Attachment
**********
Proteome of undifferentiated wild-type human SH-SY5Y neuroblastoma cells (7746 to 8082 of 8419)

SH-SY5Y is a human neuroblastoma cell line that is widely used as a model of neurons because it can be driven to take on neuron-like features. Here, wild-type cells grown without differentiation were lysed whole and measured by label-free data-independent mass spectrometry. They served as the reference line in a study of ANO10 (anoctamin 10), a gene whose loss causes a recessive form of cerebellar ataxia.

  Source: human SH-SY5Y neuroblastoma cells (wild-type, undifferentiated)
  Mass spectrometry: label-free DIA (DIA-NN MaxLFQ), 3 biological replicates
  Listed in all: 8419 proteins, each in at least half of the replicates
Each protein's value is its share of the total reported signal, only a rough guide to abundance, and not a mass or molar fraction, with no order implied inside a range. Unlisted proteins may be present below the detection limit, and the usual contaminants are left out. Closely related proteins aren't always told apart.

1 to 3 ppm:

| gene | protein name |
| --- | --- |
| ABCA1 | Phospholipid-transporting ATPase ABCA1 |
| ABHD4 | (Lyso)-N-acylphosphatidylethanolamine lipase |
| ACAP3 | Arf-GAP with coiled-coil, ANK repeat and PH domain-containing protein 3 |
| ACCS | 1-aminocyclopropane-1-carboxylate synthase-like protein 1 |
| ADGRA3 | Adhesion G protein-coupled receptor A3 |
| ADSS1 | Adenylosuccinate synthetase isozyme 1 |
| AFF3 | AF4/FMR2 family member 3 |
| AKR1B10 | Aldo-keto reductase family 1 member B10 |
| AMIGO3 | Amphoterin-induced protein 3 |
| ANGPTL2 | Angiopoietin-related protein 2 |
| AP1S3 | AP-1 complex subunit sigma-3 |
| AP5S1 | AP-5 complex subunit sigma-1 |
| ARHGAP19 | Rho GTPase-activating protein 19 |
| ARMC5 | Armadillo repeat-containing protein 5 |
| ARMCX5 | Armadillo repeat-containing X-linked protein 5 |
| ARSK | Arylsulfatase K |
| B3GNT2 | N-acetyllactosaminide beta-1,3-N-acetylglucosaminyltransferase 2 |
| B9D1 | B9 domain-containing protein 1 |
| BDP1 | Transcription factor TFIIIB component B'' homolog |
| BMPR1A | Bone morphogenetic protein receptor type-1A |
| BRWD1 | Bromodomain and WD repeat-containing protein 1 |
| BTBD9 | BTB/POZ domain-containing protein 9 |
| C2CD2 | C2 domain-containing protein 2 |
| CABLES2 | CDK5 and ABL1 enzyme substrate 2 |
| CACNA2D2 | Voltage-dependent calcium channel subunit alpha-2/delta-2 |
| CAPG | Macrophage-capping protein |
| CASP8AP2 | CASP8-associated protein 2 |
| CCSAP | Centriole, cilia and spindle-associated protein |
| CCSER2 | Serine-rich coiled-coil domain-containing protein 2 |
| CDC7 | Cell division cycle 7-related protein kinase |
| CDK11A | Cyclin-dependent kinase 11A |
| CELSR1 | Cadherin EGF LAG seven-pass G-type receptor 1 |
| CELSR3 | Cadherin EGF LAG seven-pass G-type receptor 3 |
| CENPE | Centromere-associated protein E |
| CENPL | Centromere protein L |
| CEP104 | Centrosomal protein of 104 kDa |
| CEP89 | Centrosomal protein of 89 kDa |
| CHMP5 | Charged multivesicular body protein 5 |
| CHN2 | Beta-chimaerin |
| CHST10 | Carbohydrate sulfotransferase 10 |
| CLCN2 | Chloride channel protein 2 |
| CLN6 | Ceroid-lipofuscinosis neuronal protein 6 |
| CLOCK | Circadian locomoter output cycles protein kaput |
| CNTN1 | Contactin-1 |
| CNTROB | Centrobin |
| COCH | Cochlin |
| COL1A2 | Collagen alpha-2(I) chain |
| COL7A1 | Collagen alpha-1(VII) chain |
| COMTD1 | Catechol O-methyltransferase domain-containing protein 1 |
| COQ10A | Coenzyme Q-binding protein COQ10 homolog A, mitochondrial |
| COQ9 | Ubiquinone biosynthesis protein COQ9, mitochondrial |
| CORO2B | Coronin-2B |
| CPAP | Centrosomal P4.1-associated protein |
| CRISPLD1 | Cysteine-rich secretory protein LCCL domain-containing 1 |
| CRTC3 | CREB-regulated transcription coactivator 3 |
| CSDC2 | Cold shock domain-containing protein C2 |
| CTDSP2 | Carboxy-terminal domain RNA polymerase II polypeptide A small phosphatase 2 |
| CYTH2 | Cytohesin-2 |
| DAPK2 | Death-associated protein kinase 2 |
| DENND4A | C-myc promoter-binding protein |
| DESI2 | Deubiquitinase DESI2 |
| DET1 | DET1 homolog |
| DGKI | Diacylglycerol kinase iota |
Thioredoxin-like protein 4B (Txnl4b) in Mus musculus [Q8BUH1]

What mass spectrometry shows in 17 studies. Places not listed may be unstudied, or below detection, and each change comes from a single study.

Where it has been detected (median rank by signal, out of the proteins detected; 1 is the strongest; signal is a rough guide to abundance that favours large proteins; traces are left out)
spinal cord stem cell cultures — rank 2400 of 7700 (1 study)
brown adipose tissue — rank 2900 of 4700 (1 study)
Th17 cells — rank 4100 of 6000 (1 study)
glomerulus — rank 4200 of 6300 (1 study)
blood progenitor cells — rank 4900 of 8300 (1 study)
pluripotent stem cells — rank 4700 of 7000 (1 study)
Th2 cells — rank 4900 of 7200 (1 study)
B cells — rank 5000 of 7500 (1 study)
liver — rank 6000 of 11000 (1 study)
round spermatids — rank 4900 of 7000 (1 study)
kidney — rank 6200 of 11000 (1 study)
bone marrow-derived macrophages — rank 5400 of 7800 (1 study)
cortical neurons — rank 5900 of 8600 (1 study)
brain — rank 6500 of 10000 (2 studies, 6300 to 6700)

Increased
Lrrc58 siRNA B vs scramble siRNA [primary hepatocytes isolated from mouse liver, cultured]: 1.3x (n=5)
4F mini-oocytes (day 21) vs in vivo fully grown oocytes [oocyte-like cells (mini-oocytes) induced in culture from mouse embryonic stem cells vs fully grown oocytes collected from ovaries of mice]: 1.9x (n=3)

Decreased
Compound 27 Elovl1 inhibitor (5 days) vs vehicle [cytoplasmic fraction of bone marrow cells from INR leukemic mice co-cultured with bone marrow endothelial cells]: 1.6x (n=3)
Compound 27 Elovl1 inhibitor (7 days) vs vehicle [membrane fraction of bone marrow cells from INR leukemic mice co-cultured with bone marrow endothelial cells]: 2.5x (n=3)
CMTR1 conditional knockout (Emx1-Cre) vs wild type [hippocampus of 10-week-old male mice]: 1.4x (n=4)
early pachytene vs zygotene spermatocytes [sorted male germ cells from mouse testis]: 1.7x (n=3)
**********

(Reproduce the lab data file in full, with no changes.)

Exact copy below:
Proteome of undifferentiated wild-type human SH-SY5Y neuroblastoma cells (7746 to 8082 of 8419)

SH-SY5Y is a human neuroblastoma cell line that is widely used as a model of neurons because it can be driven to take on neuron-like features. Here, wild-type cells grown without differentiation were lysed whole and measured by label-free data-independent mass spectrometry. They served as the reference line in a study of ANO10 (anoctamin 10), a gene whose loss causes a recessive form of cerebellar ataxia.

  Source: human SH-SY5Y neuroblastoma cells (wild-type, undifferentiated)
  Mass spectrometry: label-free DIA (DIA-NN MaxLFQ), 3 biological replicates
  Listed in all: 8419 proteins, each in at least half of the replicates
Each protein's value is its share of the total reported signal, only a rough guide to abundance, and not a mass or molar fraction, with no order implied inside a range. Unlisted proteins may be present below the detection limit, and the usual contaminants are left out. Closely related proteins aren't always told apart.

1 to 3 ppm:

| gene | protein name |
| --- | --- |
| ABCA1 | Phospholipid-transporting ATPase ABCA1 |
| ABHD4 | (Lyso)-N-acylphosphatidylethanolamine lipase |
| ACAP3 | Arf-GAP with coiled-coil, ANK repeat and PH domain-containing protein 3 |
| ACCS | 1-aminocyclopropane-1-carboxylate synthase-like protein 1 |
| ADGRA3 | Adhesion G protein-coupled receptor A3 |
| ADSS1 | Adenylosuccinate synthetase isozyme 1 |
| AFF3 | AF4/FMR2 family member 3 |
| AKR1B10 | Aldo-keto reductase family 1 member B10 |
| AMIGO3 | Amphoterin-induced protein 3 |
| ANGPTL2 | Angiopoietin-related protein 2 |
| AP1S3 | AP-1 complex subunit sigma-3 |
| AP5S1 | AP-5 complex subunit sigma-1 |
| ARHGAP19 | Rho GTPase-activating protein 19 |
| ARMC5 | Armadillo repeat-containing protein 5 |
| ARMCX5 | Armadillo repeat-containing X-linked protein 5 |
| ARSK | Arylsulfatase K |
| B3GNT2 | N-acetyllactosaminide beta-1,3-N-acetylglucosaminyltransferase 2 |
| B9D1 | B9 domain-containing protein 1 |
| BDP1 | Transcription factor TFIIIB component B'' homolog |
| BMPR1A | Bone morphogenetic protein receptor type-1A |
| BRWD1 | Bromodomain and WD repeat-containing protein 1 |
| BTBD9 | BTB/POZ domain-containing protein 9 |
| C2CD2 | C2 domain-containing protein 2 |
| CABLES2 | CDK5 and ABL1 enzyme substrate 2 |
| CACNA2D2 | Voltage-dependent calcium channel subunit alpha-2/delta-2 |
| CAPG | Macrophage-capping protein |
| CASP8AP2 | CASP8-associated protein 2 |
| CCSAP | Centriole, cilia and spindle-associated protein |
| CCSER2 | Serine-rich coiled-coil domain-containing protein 2 |
| CDC7 | Cell division cycle 7-related protein kinase |
| CDK11A | Cyclin-dependent kinase 11A |
| CELSR1 | Cadherin EGF LAG seven-pass G-type receptor 1 |
| CELSR3 | Cadherin EGF LAG seven-pass G-type receptor 3 |
| CENPE | Centromere-associated protein E |
| CENPL | Centromere protein L |
| CEP104 | Centrosomal protein of 104 kDa |
| CEP89 | Centrosomal protein of 89 kDa |
| CHMP5 | Charged multivesicular body protein 5 |
| CHN2 | Beta-chimaerin |
| CHST10 | Carbohydrate sulfotransferase 10 |
| CLCN2 | Chloride channel protein 2 |
| CLN6 | Ceroid-lipofuscinosis neuronal protein 6 |
| CLOCK | Circadian locomoter output cycles protein kaput |
| CNTN1 | Contactin-1 |
| CNTROB | Centrobin |
| COCH | Cochlin |
| COL1A2 | Collagen alpha-2(I) chain |
| COL7A1 | Collagen alpha-1(VII) chain |
| COMTD1 | Catechol O-methyltransferase domain-containing protein 1 |
| COQ10A | Coenzyme Q-binding protein COQ10 homolog A, mitochondrial |
| COQ9 | Ubiquinone biosynthesis protein COQ9, mitochondrial |
| CORO2B | Coronin-2B |
| CPAP | Centrosomal P4.1-associated protein |
| CRISPLD1 | Cysteine-rich secretory protein LCCL domain-containing 1 |
| CRTC3 | CREB-regulated transcription coactivator 3 |
| CSDC2 | Cold shock domain-containing protein C2 |
| CTDSP2 | Carboxy-terminal domain RNA polymerase II polypeptide A small phosphatase 2 |
| CYTH2 | Cytohesin-2 |
| DAPK2 | Death-associated protein kinase 2 |
| DENND4A | C-myc promoter-binding protein |
| DESI2 | Deubiquitinase DESI2 |
| DET1 | DET1 homolog |
| DGKI | Diacylglycerol kinase iota |
Thioredoxin-like protein 4B (Txnl4b) in Mus musculus [Q8BUH1]

What mass spectrometry shows in 17 studies. Places not listed may be unstudied, or below detection, and each change comes from a single study.

Where it has been detected (median rank by signal, out of the proteins detected; 1 is the strongest; signal is a rough guide to abundance that favours large proteins; traces are left out)
spinal cord stem cell cultures — rank 2400 of 7700 (1 study)
brown adipose tissue — rank 2900 of 4700 (1 study)
Th17 cells — rank 4100 of 6000 (1 study)
glomerulus — rank 4200 of 6300 (1 study)
blood progenitor cells — rank 4900 of 8300 (1 study)
pluripotent stem cells — rank 4700 of 7000 (1 study)
Th2 cells — rank 4900 of 7200 (1 study)
B cells — rank 5000 of 7500 (1 study)
liver — rank 6000 of 11000 (1 study)
round spermatids — rank 4900 of 7000 (1 study)
kidney — rank 6200 of 11000 (1 study)
bone marrow-derived macrophages — rank 5400 of 7800 (1 study)
cortical neurons — rank 5900 of 8600 (1 study)
brain — rank 6500 of 10000 (2 studies, 6300 to 6700)

Increased
Lrrc58 siRNA B vs scramble siRNA [primary hepatocytes isolated from mouse liver, cultured]: 1.3x (n=5)
4F mini-oocytes (day 21) vs in vivo fully grown oocytes [oocyte-like cells (mini-oocytes) induced in culture from mouse embryonic stem cells vs fully grown oocytes collected from ovaries of mice]: 1.9x (n=3)

Decreased
Compound 27 Elovl1 inhibitor (5 days) vs vehicle [cytoplasmic fraction of bone marrow cells from INR leukemic mice co-cultured with bone marrow endothelial cells]: 1.6x (n=3)
Compound 27 Elovl1 inhibitor (7 days) vs vehicle [membrane fraction of bone marrow cells from INR leukemic mice co-cultured with bone marrow endothelial cells]: 2.5x (n=3)
CMTR1 conditional knockout (Emx1-Cre) vs wild type [hippocampus of 10-week-old male mice]: 1.4x (n=4)
early pachytene vs zygotene spermatocytes [sorted male germ cells from mouse testis]: 1.7x (n=3)